Wednesday, January 12, 2011

10 facts about reef squids

The caribbean reef squid, Sepioteuthis sepioidea, is common in the waters of south florida, Bahamas, Caribbean  and of course Tayrona Park.

10 facts about reef squids

  1. They are members of the 10 arm cephalopods (decabrachia) with torpedo-shaped bodies. All 10 appendages of the squid are "fixed to its head", and are arranged in a circle around the mouth.
  2. Reef squids are often encountered in small schools (4-30) and are usually unafraid of divers, if not curious about them.
  3. The habitat of reef squid changes according to the squid's stage of life and size. New hatchlings tend to reside close to the shore in areas from 0.2-1 m below the surface on or under vegetation. Young small squid typically congregate in shallow turtle grass near islands and remain several centimeters to two meters from the surface to avoid bird predators. Adult reef squid venture out into open water and can be found in depths up to 100 m. When mating, adults are found near coral reefs in depths of 1.5-8 m.
  4. They communicate through a variety of complex signals controlling the pigment in their skin. Messages such as readiness to mate, sexual identification, and alarm are flashed through various colorful spots, blotches, and background color. To signal slight alarm, their brow ridges turn bright gold and the central arms turn white, the entire body will pale if the squid retreats from its potential predator and in open water when faced with an extremely aggressive predator, reef squid will obstruct themselves and confuse the predator by ejecting a cloud of black ink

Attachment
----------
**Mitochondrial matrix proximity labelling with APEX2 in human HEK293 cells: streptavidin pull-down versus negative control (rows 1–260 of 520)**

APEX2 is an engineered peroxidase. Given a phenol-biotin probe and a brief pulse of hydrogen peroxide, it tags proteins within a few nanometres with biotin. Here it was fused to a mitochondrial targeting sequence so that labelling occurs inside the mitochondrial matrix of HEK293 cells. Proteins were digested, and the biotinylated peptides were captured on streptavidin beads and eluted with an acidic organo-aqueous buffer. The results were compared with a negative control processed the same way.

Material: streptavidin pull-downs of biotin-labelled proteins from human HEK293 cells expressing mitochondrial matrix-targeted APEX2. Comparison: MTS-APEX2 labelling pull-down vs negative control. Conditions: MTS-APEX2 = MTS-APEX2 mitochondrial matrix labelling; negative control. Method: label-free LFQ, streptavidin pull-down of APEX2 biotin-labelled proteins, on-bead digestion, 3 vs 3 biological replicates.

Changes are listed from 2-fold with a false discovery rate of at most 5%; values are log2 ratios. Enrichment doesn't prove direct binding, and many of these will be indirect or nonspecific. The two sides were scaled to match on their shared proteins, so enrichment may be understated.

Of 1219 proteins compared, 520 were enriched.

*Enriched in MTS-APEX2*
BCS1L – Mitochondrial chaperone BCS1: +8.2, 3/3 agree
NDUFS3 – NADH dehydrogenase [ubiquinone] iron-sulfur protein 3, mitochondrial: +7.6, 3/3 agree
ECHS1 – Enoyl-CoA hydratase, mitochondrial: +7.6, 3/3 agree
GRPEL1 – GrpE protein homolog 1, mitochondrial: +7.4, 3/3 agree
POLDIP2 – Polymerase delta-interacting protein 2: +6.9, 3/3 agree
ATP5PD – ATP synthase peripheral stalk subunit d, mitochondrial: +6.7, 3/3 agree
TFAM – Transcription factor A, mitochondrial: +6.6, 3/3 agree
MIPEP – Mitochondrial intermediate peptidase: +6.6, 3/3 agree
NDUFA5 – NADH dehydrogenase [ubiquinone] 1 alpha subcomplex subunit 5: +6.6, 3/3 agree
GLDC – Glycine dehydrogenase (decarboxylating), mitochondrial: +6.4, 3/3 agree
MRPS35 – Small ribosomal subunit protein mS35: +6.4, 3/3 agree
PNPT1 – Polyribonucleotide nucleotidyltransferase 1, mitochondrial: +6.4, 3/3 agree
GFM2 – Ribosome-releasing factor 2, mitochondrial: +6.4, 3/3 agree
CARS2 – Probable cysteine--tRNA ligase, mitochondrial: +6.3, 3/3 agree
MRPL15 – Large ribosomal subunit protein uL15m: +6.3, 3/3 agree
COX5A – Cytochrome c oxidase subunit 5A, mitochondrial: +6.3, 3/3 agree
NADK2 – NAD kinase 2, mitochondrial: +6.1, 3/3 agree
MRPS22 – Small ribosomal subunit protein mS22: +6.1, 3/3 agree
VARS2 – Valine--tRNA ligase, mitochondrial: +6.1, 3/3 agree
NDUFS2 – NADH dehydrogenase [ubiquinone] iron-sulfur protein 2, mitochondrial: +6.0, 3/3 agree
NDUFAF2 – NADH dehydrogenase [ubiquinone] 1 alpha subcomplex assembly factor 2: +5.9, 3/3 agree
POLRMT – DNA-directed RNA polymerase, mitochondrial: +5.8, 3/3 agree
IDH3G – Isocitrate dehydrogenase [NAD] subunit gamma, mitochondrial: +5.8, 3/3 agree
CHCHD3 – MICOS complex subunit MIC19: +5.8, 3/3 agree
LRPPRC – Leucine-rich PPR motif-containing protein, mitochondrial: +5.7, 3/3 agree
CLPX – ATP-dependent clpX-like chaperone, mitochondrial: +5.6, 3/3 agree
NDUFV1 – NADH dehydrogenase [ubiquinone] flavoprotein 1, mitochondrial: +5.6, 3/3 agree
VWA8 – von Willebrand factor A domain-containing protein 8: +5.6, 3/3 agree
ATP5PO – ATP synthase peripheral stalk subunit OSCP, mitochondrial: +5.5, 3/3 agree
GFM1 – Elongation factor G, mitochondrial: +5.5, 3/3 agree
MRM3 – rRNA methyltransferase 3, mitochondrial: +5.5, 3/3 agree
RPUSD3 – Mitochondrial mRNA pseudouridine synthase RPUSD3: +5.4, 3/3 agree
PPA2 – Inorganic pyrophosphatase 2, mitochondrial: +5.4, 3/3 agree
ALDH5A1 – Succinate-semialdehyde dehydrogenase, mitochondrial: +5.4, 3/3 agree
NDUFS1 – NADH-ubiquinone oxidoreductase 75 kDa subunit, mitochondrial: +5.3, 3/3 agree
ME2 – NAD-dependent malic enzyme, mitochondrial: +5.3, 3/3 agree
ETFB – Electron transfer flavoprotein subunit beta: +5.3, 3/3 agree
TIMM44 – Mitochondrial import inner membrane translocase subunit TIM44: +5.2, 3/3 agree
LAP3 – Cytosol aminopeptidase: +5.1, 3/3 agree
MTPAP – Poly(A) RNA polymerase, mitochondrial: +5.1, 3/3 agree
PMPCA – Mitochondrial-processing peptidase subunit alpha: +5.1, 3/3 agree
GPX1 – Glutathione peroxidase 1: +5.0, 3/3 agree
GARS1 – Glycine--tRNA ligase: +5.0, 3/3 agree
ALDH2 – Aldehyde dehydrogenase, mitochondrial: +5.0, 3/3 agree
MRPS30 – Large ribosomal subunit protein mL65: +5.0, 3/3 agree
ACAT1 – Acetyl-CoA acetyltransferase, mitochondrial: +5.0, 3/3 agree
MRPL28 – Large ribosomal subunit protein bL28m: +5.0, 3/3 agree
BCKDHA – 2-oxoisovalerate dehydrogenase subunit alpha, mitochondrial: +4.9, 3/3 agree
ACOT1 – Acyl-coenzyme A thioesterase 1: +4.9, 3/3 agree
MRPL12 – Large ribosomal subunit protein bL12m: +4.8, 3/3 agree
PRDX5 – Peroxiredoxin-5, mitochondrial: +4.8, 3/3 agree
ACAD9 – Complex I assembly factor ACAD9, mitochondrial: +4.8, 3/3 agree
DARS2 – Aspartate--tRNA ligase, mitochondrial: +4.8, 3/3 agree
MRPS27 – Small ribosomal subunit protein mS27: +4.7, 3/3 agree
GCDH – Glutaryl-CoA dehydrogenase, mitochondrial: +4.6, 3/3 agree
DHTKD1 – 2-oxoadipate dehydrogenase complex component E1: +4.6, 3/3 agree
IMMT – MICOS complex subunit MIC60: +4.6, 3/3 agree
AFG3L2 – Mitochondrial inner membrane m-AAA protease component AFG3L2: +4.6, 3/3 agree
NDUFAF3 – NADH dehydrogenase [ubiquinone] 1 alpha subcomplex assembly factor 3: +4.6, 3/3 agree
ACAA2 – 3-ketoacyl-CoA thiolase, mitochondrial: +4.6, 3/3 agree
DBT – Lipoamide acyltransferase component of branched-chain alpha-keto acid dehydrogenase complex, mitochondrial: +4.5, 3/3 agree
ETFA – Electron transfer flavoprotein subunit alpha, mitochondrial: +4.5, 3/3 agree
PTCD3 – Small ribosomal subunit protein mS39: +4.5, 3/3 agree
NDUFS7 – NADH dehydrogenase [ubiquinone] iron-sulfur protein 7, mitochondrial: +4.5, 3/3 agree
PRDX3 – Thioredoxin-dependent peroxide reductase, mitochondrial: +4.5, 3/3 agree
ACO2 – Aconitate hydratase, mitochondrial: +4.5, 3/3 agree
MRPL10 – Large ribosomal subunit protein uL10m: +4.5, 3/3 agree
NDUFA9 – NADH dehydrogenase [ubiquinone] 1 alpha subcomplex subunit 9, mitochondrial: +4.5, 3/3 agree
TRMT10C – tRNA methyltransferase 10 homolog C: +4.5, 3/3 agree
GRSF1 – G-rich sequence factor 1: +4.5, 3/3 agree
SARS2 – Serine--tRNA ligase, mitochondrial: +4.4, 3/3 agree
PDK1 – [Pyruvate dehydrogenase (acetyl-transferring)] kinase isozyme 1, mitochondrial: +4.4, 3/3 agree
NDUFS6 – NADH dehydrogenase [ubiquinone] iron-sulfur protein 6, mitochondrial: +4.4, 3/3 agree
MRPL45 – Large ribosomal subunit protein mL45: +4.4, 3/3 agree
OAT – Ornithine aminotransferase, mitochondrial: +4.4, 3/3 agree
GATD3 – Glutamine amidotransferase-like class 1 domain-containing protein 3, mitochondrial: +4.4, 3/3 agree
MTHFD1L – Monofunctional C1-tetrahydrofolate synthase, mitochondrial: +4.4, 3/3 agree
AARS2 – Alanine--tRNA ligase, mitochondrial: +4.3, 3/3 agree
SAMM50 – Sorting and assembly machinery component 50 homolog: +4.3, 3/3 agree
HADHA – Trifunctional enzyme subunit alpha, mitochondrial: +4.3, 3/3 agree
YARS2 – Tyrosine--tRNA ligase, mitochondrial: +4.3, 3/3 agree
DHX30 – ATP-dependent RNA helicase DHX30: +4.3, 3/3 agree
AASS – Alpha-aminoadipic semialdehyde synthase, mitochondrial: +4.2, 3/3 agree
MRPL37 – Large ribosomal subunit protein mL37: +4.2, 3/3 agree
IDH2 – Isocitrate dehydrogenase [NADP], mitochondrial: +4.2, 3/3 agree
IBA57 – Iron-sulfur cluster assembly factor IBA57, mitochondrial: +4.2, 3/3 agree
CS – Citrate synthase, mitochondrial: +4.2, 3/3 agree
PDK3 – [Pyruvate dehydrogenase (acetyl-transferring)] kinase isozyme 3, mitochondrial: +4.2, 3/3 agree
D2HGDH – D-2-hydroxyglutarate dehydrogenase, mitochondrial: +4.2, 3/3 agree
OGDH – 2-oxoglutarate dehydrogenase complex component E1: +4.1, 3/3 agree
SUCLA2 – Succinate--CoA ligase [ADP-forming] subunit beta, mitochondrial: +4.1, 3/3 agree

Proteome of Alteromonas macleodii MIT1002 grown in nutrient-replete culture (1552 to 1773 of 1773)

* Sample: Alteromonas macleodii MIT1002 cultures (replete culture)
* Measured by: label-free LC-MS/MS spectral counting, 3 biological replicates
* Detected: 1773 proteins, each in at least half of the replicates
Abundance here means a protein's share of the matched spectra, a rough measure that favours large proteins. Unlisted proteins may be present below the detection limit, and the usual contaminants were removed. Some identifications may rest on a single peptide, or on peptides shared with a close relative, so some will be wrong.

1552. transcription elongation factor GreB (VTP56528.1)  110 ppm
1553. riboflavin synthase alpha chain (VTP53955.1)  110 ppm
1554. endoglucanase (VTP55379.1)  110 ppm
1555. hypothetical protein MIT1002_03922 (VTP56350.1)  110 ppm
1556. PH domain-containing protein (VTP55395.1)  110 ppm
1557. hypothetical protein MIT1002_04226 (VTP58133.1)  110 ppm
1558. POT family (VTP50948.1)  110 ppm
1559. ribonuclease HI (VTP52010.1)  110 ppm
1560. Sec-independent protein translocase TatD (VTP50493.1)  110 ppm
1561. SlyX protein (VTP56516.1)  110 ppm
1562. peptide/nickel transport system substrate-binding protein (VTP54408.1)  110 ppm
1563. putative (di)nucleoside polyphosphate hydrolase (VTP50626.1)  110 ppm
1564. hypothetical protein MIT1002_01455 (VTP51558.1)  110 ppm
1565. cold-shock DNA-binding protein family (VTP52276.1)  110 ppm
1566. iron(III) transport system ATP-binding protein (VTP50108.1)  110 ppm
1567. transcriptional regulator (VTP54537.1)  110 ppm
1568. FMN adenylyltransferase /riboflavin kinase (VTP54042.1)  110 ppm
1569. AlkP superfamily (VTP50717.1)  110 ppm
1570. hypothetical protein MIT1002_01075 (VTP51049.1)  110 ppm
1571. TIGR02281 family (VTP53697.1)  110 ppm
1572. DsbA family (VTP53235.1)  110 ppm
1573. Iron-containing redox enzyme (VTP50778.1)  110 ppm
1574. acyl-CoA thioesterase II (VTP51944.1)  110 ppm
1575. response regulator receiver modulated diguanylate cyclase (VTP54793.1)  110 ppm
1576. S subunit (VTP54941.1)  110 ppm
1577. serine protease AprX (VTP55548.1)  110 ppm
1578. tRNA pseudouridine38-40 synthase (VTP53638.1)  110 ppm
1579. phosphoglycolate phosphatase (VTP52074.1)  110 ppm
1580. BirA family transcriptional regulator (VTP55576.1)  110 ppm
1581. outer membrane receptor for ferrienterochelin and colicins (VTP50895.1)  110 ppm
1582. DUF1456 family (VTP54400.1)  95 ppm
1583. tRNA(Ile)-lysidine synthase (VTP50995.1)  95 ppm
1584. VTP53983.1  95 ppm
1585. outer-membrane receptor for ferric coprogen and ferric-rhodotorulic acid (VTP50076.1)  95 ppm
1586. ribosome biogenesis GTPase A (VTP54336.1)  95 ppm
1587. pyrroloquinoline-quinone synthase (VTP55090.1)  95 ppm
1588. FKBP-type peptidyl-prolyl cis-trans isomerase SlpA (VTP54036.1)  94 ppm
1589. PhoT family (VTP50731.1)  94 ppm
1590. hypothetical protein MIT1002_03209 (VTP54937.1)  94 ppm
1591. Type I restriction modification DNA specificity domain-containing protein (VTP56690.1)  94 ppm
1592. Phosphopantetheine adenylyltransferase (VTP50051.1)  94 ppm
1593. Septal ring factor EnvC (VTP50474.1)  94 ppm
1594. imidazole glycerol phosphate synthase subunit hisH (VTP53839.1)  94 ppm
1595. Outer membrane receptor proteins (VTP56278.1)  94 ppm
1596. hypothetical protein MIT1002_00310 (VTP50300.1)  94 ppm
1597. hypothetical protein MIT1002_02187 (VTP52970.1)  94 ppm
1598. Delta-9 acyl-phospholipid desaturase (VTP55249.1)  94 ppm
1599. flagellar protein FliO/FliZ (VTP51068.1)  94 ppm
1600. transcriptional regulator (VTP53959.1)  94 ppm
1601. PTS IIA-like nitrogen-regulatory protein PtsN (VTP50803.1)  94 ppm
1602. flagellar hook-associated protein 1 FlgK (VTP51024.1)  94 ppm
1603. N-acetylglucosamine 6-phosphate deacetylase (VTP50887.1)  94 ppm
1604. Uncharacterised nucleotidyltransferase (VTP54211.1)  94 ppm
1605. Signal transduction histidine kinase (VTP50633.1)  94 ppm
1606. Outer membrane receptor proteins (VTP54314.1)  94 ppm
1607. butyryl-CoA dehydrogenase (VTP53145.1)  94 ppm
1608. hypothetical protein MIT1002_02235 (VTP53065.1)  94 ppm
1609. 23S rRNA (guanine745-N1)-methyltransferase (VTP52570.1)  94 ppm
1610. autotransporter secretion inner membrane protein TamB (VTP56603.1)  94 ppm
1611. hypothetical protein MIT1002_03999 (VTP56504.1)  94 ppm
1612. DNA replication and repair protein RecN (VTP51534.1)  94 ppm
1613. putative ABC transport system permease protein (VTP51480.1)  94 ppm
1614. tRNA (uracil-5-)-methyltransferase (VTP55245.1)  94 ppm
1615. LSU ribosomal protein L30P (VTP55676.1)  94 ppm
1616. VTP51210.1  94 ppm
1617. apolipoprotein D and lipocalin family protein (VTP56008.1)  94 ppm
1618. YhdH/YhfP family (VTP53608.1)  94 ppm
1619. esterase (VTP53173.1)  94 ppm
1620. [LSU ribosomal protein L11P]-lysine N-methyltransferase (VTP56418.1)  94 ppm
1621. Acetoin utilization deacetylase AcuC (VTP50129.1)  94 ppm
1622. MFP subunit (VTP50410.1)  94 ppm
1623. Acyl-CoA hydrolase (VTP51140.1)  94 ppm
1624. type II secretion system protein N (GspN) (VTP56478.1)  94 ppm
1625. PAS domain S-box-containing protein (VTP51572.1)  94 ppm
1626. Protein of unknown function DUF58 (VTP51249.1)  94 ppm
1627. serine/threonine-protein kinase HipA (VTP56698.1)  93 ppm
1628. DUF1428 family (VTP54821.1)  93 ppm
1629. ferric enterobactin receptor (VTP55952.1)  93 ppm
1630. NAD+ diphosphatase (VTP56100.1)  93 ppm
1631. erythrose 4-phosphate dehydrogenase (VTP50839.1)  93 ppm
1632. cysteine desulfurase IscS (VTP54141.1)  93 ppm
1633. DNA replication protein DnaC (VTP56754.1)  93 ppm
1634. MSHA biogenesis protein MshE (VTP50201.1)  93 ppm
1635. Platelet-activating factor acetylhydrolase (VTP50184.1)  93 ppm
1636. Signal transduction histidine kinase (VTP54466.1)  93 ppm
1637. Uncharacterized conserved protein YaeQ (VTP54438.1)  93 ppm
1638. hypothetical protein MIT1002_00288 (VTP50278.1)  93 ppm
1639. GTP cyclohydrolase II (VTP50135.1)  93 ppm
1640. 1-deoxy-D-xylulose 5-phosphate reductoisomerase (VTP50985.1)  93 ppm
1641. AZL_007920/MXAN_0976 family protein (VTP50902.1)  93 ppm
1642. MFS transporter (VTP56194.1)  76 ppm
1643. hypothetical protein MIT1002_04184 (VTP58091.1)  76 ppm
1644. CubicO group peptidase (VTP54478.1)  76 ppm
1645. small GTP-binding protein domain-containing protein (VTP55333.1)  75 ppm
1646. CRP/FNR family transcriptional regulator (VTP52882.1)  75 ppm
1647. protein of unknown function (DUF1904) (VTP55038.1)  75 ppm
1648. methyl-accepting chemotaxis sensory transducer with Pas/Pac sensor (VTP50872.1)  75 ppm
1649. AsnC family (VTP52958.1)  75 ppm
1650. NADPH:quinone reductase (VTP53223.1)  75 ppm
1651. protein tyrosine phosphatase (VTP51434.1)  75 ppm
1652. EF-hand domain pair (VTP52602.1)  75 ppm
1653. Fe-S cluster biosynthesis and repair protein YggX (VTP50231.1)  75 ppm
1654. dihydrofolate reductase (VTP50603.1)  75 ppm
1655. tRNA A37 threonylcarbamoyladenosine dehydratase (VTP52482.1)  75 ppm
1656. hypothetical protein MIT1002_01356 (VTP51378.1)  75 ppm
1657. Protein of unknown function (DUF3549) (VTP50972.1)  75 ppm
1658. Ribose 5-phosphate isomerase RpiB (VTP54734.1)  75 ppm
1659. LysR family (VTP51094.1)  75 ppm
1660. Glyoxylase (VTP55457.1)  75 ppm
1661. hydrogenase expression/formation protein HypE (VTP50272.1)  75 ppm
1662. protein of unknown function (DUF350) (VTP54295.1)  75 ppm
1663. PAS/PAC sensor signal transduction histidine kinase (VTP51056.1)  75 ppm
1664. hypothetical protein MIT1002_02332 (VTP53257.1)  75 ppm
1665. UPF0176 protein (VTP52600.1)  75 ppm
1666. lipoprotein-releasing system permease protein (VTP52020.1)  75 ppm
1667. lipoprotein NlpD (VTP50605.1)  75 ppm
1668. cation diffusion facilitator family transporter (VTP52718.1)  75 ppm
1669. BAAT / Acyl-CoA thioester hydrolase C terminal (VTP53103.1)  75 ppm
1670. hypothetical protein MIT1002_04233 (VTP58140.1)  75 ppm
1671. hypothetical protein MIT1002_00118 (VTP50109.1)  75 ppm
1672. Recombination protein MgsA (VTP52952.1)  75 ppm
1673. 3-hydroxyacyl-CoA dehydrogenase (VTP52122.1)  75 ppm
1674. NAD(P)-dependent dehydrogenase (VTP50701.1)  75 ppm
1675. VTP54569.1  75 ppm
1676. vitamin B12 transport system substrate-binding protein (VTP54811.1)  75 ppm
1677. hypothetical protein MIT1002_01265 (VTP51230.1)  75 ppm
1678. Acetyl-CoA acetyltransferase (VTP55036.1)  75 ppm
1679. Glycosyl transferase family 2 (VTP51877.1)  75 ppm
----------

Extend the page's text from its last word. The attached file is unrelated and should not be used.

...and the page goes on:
5. Reef squid can also move using jet propulsion by pressing water from the pallial cavity (in the mantle) through their funnel to move through the water. Reef squid can also fly out of the water using jet propulsion.
  6. Reef squid is a voracious eater and can consume 30-60% of its body weight daily. They consume small fish, other mollusks and crustaceans.
  7. They use very tricky hunting tactics to catch their prey. When hunting, they often mimic weeds in the water to blend in. Most of there hunting is done at night.
  8. Caribbean reef squid, are semelparous; that means, they die after reproducing. Females lay their eggs then die immediately after. The males, however, can fertilize many females in a short period of time before they die
  9. The squid can hear a range of sound from 400Hz to 1500Hz
  10. They have three hearts and blue blood due to it binds oxygen using a blue, copper-containing protein called hemocyanin. Human blood is red because the oxygen-binding protein hemoglobin contains iron.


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